The Bank of England has announced plans to inject another £25bn into the UK economy via its quantitative easing programme. The latest commitment brings the total amount pumped into the UK economy to £200bn.
The Bank is injecting more money into the system in order to stimulate growth, although critics are likely to argue the economy’s continued decline suggests the strategy is not working.
Quantitative easing involves the Bank printing new money which is then used to buy government and corporate bonds from other institutions. It is hoped that the extra money in the system will encourage businesses to spend.
The £25bn will be released over a three-month period. It is half the sum released in the previous three months, when £50bn was allocated.
In a letter to Alistair Darling, the Chancellor of the Exchequer, Bank of England governor Mervyn King explained why more quantitative easing was required. Mr King wrote: ‘Households have reduced their spending substantially and business investment has fallen especially sharply. A number of indicators of spending and confidence, however, suggest that a pick-up in economic activity may soon be evident.’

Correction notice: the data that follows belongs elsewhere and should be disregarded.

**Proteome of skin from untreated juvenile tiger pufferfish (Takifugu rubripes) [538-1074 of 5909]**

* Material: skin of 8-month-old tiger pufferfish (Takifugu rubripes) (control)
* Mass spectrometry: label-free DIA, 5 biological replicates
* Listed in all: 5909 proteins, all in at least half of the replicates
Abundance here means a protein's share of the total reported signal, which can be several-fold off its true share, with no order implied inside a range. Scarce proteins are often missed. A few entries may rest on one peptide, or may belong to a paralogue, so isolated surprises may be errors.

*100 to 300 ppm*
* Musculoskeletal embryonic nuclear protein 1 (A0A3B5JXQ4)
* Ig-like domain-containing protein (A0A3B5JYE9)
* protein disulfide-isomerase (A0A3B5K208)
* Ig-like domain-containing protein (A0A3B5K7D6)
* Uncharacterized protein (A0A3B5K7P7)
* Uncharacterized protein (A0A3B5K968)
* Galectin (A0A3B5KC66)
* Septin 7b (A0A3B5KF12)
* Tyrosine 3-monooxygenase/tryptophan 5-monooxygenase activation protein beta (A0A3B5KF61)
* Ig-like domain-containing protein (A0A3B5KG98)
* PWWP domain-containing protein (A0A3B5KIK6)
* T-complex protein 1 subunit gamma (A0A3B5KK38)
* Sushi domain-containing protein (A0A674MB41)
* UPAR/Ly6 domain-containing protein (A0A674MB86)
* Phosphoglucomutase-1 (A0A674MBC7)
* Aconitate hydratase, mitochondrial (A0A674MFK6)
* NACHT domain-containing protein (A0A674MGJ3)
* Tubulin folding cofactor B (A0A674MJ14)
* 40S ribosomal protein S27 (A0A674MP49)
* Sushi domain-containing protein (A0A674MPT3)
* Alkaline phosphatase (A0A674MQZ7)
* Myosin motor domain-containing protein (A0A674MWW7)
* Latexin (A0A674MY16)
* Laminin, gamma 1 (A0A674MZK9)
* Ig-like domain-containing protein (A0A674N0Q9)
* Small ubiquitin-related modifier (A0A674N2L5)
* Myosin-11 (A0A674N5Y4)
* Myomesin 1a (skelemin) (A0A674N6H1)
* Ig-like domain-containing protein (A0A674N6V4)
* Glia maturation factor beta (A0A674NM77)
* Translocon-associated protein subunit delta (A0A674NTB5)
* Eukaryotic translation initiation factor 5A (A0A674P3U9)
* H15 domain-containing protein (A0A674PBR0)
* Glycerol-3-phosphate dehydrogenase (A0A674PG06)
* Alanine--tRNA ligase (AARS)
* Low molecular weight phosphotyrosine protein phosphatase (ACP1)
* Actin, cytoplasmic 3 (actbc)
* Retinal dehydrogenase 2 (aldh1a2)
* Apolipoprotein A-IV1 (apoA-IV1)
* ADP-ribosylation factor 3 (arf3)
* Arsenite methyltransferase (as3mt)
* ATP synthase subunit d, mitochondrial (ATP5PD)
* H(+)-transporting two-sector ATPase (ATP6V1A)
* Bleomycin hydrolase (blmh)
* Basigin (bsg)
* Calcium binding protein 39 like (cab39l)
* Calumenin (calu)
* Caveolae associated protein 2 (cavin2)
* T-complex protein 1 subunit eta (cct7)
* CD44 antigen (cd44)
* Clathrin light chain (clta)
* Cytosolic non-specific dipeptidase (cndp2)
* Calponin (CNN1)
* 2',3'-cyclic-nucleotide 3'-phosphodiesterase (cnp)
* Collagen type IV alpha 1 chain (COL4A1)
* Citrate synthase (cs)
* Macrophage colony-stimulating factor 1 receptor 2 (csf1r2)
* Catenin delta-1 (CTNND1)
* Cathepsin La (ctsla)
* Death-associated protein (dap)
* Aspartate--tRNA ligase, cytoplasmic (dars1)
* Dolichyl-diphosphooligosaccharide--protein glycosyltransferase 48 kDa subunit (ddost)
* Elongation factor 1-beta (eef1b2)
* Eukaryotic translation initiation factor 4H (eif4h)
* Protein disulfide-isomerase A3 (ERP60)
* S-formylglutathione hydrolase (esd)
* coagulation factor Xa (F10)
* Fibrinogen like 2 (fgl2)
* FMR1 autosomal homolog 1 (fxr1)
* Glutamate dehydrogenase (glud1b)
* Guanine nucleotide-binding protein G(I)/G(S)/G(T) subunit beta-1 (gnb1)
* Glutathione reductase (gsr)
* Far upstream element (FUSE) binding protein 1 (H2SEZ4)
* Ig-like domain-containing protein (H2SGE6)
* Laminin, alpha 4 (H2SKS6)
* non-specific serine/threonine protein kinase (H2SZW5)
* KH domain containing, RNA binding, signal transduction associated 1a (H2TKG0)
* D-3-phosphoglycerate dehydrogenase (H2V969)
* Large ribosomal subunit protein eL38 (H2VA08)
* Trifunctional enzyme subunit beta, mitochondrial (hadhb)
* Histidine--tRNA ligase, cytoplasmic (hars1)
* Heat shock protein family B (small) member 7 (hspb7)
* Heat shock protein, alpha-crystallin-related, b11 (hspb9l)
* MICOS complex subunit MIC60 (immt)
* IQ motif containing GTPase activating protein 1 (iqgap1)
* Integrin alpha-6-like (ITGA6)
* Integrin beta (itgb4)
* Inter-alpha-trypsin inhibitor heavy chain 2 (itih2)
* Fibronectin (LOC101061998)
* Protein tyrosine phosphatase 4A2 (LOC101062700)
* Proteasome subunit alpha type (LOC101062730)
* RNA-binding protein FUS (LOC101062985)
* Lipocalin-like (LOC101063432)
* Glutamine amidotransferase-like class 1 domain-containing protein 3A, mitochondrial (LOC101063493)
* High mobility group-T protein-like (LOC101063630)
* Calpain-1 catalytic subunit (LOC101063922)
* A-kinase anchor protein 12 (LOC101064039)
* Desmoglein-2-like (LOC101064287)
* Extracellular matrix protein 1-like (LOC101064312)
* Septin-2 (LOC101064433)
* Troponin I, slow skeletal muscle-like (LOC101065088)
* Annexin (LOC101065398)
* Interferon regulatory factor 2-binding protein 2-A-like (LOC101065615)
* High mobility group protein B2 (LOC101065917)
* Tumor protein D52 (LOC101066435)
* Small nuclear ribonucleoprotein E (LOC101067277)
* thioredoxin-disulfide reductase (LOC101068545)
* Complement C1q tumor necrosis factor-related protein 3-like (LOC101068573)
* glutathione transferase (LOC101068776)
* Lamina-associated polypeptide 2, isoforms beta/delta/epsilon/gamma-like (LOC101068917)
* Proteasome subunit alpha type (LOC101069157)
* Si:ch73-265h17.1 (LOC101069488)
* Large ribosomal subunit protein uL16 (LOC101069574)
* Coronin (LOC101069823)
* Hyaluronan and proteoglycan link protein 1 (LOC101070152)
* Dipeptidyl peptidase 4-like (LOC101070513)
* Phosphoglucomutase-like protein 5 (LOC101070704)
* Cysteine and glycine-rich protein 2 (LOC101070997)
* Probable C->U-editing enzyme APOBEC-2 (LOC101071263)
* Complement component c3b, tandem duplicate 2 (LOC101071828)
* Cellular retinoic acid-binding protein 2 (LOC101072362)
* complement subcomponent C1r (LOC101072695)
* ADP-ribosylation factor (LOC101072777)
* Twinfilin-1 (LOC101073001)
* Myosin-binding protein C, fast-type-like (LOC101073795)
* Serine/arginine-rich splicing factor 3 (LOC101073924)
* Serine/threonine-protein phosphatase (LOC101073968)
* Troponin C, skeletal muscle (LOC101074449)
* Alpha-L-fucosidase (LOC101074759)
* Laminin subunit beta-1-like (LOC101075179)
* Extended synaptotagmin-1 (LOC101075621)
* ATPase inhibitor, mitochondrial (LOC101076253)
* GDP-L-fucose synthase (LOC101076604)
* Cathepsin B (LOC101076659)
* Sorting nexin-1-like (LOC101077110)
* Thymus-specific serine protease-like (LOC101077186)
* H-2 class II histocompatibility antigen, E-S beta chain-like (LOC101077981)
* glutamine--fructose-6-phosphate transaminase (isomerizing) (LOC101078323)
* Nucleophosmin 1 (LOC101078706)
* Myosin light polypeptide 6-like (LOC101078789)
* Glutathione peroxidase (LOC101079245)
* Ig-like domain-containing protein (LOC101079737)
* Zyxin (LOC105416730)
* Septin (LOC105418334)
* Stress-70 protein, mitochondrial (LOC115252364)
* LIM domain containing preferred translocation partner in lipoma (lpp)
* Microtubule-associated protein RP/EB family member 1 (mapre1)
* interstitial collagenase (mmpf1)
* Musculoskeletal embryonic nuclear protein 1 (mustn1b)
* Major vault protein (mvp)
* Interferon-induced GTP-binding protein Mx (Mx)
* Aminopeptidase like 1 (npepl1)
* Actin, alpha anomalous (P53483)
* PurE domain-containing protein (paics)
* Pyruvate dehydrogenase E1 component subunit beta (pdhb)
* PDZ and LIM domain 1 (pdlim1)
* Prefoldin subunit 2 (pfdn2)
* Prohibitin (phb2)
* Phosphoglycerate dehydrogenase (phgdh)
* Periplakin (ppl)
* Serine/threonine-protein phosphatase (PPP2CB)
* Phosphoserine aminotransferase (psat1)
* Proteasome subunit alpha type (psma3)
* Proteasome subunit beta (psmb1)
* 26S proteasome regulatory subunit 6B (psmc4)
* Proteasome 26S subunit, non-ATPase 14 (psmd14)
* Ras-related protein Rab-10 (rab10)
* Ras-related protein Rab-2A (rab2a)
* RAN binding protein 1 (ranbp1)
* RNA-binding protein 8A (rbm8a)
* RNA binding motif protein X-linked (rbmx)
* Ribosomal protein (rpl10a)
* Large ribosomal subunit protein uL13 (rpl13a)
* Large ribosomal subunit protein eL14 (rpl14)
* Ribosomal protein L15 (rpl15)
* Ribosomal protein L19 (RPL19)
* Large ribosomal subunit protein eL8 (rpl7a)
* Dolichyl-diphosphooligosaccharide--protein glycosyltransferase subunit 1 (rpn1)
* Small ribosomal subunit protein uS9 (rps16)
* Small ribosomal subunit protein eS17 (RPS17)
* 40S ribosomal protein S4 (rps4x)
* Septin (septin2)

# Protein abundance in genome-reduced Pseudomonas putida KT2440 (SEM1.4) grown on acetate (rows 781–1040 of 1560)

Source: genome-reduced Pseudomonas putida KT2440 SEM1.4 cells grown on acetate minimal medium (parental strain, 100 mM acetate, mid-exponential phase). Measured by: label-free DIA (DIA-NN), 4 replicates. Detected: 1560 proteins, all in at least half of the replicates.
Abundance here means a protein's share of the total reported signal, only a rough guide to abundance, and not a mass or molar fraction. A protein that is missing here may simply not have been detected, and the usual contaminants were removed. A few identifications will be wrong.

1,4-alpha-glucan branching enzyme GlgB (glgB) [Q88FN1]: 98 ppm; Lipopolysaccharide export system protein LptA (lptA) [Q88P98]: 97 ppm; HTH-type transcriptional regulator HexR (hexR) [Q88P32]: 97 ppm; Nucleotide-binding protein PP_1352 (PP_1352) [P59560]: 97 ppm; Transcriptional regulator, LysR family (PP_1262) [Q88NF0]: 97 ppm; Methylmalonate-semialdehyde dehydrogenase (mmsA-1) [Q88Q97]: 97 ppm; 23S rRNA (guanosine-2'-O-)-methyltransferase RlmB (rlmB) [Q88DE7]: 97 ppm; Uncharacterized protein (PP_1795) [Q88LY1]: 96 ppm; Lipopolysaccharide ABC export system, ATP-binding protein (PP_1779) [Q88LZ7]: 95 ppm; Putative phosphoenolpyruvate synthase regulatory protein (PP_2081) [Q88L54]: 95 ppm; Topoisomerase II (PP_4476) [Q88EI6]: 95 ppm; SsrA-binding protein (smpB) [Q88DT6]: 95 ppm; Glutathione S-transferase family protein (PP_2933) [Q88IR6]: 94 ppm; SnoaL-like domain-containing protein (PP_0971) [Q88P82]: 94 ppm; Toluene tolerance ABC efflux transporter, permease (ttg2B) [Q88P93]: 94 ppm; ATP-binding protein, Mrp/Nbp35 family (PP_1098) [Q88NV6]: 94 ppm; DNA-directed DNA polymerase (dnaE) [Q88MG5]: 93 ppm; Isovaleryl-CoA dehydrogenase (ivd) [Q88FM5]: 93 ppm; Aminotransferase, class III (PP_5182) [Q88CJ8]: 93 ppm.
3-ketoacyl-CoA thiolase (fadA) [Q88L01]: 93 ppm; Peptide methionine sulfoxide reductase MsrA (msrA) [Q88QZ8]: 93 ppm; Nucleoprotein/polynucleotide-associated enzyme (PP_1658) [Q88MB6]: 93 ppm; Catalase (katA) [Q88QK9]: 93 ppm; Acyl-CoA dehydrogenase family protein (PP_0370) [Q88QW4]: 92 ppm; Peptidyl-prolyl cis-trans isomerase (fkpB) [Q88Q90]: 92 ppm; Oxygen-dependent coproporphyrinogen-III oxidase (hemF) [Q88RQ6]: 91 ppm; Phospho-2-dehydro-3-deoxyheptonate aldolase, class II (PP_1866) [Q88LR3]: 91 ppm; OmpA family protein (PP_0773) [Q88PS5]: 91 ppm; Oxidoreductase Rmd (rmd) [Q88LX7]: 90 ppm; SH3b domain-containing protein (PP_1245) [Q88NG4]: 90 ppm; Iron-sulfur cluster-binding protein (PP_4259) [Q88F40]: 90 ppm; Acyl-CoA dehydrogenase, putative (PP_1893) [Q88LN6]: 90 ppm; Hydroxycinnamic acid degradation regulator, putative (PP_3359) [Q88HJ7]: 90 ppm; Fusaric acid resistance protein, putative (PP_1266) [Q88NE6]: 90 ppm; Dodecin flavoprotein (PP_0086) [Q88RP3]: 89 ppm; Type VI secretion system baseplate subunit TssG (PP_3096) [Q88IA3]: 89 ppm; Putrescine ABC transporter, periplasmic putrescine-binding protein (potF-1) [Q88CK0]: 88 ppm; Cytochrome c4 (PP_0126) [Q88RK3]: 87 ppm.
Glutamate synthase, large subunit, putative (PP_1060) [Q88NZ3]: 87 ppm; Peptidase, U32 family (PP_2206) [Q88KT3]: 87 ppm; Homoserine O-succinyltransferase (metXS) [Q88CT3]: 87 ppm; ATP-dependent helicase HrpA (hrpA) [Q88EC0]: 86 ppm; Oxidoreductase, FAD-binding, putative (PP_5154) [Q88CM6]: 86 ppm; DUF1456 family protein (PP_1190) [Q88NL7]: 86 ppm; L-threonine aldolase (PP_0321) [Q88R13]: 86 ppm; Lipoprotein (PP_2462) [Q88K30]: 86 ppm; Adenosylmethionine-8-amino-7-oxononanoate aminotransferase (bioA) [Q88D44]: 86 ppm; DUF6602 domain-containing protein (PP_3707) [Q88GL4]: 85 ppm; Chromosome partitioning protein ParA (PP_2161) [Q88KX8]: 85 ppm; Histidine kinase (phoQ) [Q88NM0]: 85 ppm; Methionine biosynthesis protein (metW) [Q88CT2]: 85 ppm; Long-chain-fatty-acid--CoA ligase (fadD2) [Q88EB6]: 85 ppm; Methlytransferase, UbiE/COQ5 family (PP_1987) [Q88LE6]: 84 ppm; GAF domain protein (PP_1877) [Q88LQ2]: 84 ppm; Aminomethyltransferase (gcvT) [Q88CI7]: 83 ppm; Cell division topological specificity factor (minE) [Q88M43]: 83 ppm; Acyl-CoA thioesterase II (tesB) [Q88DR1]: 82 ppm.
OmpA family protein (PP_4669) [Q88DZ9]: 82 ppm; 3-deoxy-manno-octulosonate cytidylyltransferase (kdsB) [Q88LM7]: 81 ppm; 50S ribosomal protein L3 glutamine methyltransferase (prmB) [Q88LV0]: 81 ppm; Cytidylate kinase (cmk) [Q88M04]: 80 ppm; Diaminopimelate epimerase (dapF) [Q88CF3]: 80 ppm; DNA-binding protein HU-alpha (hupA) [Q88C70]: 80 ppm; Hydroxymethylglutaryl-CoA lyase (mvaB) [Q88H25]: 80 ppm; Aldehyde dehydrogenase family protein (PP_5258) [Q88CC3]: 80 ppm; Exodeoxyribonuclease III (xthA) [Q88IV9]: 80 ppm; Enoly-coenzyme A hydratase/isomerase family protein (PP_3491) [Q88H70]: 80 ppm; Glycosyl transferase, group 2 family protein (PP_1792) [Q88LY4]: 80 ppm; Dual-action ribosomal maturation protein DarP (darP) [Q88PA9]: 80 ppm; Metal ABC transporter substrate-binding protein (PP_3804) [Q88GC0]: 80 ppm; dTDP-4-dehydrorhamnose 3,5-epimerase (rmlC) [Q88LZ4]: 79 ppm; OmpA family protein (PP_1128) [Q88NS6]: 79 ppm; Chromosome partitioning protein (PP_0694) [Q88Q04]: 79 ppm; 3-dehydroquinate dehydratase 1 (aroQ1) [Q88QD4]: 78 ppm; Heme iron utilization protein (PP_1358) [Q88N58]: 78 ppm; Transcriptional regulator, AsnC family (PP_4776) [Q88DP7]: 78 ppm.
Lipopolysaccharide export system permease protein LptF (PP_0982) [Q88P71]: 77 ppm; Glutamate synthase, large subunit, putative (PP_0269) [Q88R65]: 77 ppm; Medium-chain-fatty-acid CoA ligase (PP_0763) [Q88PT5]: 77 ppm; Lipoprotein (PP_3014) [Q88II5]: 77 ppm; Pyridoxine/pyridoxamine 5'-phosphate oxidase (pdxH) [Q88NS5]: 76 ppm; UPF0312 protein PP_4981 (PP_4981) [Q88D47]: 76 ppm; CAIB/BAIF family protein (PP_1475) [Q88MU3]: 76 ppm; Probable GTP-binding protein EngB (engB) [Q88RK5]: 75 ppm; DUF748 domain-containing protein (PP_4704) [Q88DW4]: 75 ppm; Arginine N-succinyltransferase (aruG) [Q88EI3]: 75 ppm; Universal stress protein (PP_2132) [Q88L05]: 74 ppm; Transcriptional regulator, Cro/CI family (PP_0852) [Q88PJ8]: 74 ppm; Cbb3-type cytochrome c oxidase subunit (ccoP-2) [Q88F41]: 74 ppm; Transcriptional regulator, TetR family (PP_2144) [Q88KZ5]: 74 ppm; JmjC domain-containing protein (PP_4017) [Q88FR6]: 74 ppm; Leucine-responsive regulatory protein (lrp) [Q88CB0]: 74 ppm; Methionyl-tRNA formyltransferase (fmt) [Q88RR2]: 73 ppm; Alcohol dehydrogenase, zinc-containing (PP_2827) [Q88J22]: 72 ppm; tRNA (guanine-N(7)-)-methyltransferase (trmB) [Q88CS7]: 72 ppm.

Recession rumbles on
The Bank of England’s decision to turn to quantitative easing for another three months has been welcomed by business groups, but is a firm indication that tough times still lie ahead for consumers. Anyone who is concerned about their finances, savings, or household bills should view the relevant advice pages on www.which.co.uk.
Which? Money when you need it
You can follow @WhichMoney on Twitter to keep up-to-date with our Best Rates and Recommended Provider product and service reviews.
Sign up for the latest money news, best rates and recommended providers in your newsletter every Friday.
Or for money-saving tips, and news of how what’s going on in the world of finance affects you, join Melanie Dowding and James Daley for the Which? Money weekly money podcast
For daily consumer news, subscribe to the Which? news RSS feed here. And to find out how we work for you on money issues, visit our personal finance campaigns pages.